Matt Thiessen - Relient K

November 23, 2004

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Tell me a little about your band.

We're called Relient K and we started back in 1997 or 1998 writing songs. Then we got signed to a record label, to a developmental deal, and just worked on developing our band until 2000. We started touring and putting out records and now we're on our fourth one and still touring.

You guys have been busy.

Yeah, we're actually taking a break right now over the holidays. It's really the first break that we've been on where we're not writing songs or practicing in probably five years. Pretty crazy.

In other words, you're just sitting around on your ass.

Yeah, pretty much. Actually I'm not though. I'm doing a bunch of other stuff like side projects. I've got to produce a band out in San Diego in January. The other guys are doing that stuff. They've got wives so they're allowed.

What got you into producing other bands?

I don't really know if I can yet. This will be the first thing I've ever done and somebody just asked me to do it. My friend owns a record label called Mono Vs. Stereo and he wanted me to do it so it will be interesting. We'll see what happens.

We'll find out if you're going to become a world famous record producer.

I can assure you that I will not. There is no need to try and find that out.

What kind of positive attitude is that?

Oh, I have a positive attitude. I also have a realistic outlook on life. The two mixed together.

Yeah, I guess so. So how did your previous three albums do?

They did really good. Our first one is awful. It's really bad. It sold I think 150,000 or something like that.

It can't be all that awful.

It really is. I would wish no one to hear it. If I could make them all disappear I would. It's bad. I do have a positive attitude, I'll tell you this. Our second album, I'm not really into that one either and it sold 100 something thousand records. Our third one, I'm not really super stoked on that one either but I'm more into that one than the other two. That one is getting pretty close to going gold too. They've done really well. I don't really understand it all. I just view it as a blessing.

What do you think about Mmhmm?

It's my favorite. I want to stand behind it and say I support this record. Vote for it next election. That's what I say.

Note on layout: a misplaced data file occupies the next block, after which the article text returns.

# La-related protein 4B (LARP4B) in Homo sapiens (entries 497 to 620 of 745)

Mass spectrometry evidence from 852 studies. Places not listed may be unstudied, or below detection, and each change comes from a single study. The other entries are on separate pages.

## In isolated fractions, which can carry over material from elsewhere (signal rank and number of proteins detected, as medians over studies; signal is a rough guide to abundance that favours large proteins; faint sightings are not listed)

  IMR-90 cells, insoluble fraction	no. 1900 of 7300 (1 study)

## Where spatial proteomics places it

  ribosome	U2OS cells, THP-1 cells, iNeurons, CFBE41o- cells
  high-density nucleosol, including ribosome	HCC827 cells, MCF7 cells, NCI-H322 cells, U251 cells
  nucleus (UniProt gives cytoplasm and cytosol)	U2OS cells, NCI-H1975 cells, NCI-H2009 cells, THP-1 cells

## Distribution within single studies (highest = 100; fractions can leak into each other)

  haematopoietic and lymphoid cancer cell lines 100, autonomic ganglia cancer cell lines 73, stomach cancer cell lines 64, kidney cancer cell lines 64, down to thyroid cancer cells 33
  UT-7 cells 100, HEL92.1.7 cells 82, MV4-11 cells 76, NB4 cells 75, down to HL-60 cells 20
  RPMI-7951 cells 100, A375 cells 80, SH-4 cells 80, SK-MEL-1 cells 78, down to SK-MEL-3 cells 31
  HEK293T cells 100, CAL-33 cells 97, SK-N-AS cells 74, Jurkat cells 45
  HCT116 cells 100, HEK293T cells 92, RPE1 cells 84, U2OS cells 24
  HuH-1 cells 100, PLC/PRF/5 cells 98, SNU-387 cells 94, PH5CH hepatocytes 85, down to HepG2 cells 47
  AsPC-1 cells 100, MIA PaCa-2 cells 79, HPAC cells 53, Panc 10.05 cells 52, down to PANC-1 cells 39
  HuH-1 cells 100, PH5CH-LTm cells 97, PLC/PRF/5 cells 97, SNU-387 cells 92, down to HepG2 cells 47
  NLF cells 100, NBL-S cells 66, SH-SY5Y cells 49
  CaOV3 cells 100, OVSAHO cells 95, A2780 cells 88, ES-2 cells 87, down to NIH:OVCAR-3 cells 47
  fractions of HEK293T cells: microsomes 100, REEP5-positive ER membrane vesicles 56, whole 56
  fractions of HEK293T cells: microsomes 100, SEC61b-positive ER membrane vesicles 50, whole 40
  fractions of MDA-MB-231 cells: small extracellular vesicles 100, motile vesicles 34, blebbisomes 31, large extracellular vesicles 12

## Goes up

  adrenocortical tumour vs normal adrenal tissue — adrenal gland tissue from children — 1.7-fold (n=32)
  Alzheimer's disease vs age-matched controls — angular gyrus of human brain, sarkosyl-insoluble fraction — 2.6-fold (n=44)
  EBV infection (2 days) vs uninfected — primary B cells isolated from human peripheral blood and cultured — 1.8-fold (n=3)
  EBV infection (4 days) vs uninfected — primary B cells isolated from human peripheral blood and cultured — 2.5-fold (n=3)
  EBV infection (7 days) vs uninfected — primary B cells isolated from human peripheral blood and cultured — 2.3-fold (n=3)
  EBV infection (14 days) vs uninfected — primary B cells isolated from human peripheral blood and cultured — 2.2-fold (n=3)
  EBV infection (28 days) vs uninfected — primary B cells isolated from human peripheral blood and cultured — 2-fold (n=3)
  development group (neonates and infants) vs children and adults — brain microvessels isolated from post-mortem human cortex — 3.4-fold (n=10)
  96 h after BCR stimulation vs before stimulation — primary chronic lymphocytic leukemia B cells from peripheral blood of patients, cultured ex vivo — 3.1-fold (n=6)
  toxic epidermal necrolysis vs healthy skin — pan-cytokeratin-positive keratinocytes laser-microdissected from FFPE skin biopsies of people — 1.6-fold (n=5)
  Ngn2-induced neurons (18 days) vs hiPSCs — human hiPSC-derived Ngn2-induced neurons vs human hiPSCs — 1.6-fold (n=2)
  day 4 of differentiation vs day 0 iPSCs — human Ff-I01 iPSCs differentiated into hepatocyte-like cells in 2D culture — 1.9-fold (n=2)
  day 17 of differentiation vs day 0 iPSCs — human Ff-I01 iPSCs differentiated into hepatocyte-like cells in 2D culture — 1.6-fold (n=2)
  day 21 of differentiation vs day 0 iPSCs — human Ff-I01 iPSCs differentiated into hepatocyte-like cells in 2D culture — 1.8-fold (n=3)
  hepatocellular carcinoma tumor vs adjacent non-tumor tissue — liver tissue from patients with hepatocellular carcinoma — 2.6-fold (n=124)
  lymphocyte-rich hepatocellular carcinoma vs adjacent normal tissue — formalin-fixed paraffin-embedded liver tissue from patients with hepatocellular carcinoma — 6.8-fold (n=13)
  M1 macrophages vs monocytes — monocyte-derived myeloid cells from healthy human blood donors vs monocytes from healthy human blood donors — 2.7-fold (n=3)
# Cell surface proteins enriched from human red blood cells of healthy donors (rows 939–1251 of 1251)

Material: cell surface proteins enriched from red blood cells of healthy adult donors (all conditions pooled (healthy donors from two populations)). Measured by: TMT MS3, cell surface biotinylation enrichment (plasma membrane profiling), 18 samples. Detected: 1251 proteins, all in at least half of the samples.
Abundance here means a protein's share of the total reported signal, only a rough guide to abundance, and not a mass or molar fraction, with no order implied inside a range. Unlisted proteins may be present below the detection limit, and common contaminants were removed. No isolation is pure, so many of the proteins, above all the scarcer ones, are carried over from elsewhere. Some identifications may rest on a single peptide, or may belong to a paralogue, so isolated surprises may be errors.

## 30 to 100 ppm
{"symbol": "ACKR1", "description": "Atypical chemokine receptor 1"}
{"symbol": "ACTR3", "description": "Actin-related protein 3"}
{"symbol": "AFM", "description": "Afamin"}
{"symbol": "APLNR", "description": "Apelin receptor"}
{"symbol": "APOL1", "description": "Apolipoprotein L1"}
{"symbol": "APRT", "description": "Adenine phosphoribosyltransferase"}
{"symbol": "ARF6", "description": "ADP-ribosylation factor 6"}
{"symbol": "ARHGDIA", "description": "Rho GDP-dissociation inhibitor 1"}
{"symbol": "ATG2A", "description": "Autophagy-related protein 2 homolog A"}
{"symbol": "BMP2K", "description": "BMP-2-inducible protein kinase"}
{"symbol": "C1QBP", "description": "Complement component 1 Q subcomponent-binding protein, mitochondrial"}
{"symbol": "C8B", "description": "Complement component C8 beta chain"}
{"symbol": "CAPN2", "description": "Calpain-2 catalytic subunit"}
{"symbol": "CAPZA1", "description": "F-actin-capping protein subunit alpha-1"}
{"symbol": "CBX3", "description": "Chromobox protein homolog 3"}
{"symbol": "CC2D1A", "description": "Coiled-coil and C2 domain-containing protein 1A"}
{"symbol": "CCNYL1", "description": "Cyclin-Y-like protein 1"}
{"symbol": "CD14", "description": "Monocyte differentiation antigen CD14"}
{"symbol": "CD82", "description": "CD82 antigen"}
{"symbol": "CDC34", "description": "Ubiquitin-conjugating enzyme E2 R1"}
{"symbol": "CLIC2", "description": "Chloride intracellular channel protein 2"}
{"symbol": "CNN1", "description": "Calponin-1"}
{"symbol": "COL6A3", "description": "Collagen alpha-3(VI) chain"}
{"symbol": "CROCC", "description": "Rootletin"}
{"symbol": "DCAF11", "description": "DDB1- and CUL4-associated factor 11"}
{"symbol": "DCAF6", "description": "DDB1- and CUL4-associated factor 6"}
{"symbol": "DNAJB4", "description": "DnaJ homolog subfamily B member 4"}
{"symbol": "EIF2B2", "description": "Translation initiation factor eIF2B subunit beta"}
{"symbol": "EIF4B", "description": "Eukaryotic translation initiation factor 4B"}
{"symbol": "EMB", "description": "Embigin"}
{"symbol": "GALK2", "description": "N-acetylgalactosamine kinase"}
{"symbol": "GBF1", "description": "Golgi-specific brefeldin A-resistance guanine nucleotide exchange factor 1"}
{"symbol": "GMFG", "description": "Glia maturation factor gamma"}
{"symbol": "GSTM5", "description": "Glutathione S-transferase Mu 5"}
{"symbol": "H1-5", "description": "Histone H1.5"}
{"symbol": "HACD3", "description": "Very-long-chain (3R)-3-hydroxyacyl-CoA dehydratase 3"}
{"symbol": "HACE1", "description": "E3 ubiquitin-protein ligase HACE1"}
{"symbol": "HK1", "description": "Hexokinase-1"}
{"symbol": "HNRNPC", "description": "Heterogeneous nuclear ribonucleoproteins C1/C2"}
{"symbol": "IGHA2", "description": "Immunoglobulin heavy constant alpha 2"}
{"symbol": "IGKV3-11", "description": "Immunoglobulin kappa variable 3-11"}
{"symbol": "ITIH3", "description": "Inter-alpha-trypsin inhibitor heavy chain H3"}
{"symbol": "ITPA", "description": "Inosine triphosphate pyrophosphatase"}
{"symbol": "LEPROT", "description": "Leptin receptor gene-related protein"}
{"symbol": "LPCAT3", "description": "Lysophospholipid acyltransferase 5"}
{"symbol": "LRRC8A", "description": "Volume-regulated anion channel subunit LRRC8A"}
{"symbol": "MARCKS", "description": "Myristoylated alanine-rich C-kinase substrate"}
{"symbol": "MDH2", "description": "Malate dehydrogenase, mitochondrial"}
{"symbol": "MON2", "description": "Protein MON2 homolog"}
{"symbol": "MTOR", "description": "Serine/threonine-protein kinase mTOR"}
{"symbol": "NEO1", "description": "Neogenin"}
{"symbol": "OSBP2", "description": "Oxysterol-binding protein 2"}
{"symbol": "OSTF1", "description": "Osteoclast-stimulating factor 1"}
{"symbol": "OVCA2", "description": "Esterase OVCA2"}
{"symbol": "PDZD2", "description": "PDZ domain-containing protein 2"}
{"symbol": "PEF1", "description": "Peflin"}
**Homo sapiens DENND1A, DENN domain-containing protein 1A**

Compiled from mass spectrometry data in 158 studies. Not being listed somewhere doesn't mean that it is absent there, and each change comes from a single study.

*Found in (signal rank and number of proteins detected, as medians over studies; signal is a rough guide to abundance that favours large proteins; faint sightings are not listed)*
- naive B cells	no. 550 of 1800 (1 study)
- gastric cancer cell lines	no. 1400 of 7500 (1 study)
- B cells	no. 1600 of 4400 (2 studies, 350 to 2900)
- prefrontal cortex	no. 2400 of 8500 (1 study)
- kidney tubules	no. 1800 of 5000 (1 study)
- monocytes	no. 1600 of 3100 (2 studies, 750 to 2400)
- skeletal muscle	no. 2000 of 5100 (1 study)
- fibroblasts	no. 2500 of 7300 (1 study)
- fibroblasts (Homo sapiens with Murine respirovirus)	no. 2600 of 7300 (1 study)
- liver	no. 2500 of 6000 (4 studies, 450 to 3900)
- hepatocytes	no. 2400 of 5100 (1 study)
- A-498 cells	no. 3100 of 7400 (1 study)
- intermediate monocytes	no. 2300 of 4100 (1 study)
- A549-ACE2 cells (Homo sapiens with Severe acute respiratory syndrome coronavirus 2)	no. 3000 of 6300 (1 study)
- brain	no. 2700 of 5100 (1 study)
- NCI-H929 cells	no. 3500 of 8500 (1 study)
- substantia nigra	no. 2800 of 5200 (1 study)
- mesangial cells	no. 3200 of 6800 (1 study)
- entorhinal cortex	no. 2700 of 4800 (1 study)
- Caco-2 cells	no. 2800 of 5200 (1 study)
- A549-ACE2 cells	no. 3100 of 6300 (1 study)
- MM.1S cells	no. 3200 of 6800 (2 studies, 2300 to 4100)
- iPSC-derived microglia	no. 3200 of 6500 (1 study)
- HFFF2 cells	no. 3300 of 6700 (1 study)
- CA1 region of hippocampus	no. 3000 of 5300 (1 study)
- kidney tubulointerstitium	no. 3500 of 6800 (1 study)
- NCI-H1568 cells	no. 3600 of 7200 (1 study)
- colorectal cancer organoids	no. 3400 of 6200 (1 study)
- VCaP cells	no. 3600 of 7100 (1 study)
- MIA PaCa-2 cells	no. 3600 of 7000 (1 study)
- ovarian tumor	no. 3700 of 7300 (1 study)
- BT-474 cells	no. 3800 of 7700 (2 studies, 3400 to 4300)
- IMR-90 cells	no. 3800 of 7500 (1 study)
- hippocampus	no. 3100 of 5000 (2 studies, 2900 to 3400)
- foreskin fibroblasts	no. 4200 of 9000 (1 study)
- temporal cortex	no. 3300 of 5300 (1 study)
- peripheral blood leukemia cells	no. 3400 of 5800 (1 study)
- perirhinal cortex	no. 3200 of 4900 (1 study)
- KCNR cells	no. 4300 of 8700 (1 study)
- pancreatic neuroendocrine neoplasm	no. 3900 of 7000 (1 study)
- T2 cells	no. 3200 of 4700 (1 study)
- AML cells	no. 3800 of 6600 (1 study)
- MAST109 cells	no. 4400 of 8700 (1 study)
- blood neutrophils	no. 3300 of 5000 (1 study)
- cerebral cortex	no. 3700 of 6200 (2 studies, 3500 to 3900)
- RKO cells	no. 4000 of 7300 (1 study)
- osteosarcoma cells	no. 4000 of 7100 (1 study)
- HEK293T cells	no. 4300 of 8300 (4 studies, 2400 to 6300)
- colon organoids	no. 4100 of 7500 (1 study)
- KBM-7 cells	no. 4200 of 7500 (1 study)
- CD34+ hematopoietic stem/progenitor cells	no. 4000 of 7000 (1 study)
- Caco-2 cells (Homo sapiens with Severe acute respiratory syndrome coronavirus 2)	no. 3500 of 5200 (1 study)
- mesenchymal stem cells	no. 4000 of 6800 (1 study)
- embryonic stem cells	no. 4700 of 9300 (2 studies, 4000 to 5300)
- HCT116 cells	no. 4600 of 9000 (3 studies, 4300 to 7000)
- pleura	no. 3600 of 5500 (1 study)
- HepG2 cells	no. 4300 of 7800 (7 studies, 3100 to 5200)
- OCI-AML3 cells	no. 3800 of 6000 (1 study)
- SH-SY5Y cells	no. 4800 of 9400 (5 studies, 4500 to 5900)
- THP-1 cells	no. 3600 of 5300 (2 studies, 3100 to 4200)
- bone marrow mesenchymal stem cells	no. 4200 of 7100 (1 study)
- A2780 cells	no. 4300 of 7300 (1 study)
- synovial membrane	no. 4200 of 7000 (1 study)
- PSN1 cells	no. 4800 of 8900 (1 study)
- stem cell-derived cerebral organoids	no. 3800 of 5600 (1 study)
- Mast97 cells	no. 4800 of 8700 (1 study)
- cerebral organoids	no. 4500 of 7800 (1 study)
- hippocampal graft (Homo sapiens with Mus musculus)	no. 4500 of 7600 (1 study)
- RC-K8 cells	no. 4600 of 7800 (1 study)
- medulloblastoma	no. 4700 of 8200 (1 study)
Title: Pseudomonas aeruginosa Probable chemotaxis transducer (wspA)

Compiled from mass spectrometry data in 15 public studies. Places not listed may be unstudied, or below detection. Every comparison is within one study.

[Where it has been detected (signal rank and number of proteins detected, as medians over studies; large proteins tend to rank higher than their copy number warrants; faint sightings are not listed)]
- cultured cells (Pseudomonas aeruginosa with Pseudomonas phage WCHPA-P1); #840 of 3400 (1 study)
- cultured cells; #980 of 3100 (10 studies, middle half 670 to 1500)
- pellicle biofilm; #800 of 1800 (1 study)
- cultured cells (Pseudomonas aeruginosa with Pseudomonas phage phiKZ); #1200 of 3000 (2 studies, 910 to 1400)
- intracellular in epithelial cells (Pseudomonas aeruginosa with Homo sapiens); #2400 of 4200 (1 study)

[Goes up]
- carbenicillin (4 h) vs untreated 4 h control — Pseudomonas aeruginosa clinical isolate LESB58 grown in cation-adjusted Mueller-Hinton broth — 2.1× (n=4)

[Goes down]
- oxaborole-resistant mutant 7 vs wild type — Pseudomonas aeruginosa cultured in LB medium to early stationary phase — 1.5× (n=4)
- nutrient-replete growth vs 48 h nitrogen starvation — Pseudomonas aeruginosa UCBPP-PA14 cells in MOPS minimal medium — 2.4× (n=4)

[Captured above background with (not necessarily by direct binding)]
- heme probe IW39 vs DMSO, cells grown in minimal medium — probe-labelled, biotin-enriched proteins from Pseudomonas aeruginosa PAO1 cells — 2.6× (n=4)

Until the next one comes out and you say "you know..."

Maybe but I feel like it's the first time it's been done and I feel like this is fine. This is going to be cool. I'm not going to regret a lot of this stuff.

What makes this record seem better to you than your previous three efforts?

The problem with the other records was, we started writing songs when we were 15 years old. We're just little kids and we'd write these songs and that's 1998. Then the record doesn't come out until...well, I think it was even earlier than that. We're 15 or 16 and the record didn't come out until I was 19 years old. That's a big difference in time. When the record came out, you're like "oh yeah, we did those songs" but they're not really who you are at the time when they come out. Then the same thing happened with our second record. It was done and then it came out nine months later and the third record came out eight months after it was done. By the time the records come out, you just have some regrets and you think a little differently because that's just part of growing up. Yeah, I'm totally cool with all of it. I think it's all a learning experience. This record was done two months before it came out and I think it really encompasses where we're at as people in the band.

Every record that you do is going to be like that.

Yeah, exactly.

Tell me about a little about Mmhmm.

We have a lot of pop/punk influence but we're also influenced by Ben Folds and The Beach Boys. There's a lot of piano on it. I like melody a lot so I always try to make sure there's plenty of melodies going on. I think about the lyrics a lot. I like puns and double meanings a lot so I try to think through my lyrics quite a bit before they go down too.

In other words you put some thought into your lyrics.

Yeah, but I don't want to say it like nobody else does either. I'm sure everybody does. I guess I do. I actually try to think a lot about them.

So why did you call the album Mmhmm?

Our last album was called Two Lefts Donít Make A Right But Three Do, then the album before that was called The Anatomy Of The Tongue And Cheek, and so those are really long, dumb album titles. We needed a really short, dumb album title so we just had a bunch of one word options and that one was really annoying to say so letís just do it. Kind of bug people. Funny things happen like some girl said she was at the store buying our record and this guy said didnít this just come out last week? Heís like mmhmm and she just starts laughing and said the guy looked at her like she was an idiot. Stuff like that happens with the album titles. Itís kind of fun. Weíre dorks.

I read your biography and got a kick out of where you were forbidden to watch MTV as a kid.

Yeah, it was funny.

When did you get to sneak in your MTV viewing?

I don't know. I guess I would all the time between cable and stuff. I'd just make sure my mom wasn't home. It wasn't until junior high that I started really getting into music and at that point my favorite band was Aerosmith. It wasn't until my sophomore year in high school when I started getting into bands like MXPX and stuff like that and that really ended up molding what our band became.

Your first one sold 900 copies, the next one sold 9,000, and the next one sold 30,000 first week copies. How many have you sold of the newest one?

The new one first week is 51,000 I think. It was cool. It was 15 on the Billboard thing so I went and bought one. That's about it. We were excited about it and very surprised.

When you make it on Billboard, you made it.

We'll only be on there one week so we made it for one week.

Have you guys done a lot of touring for this album?

We did a lot of touring last year and then we're taking a break right now until the New Year. Just because we're going to let Christmas help our record out and market that. Then we're going to hit the road really hard this next year.

Everybody at Christmas time buy this record.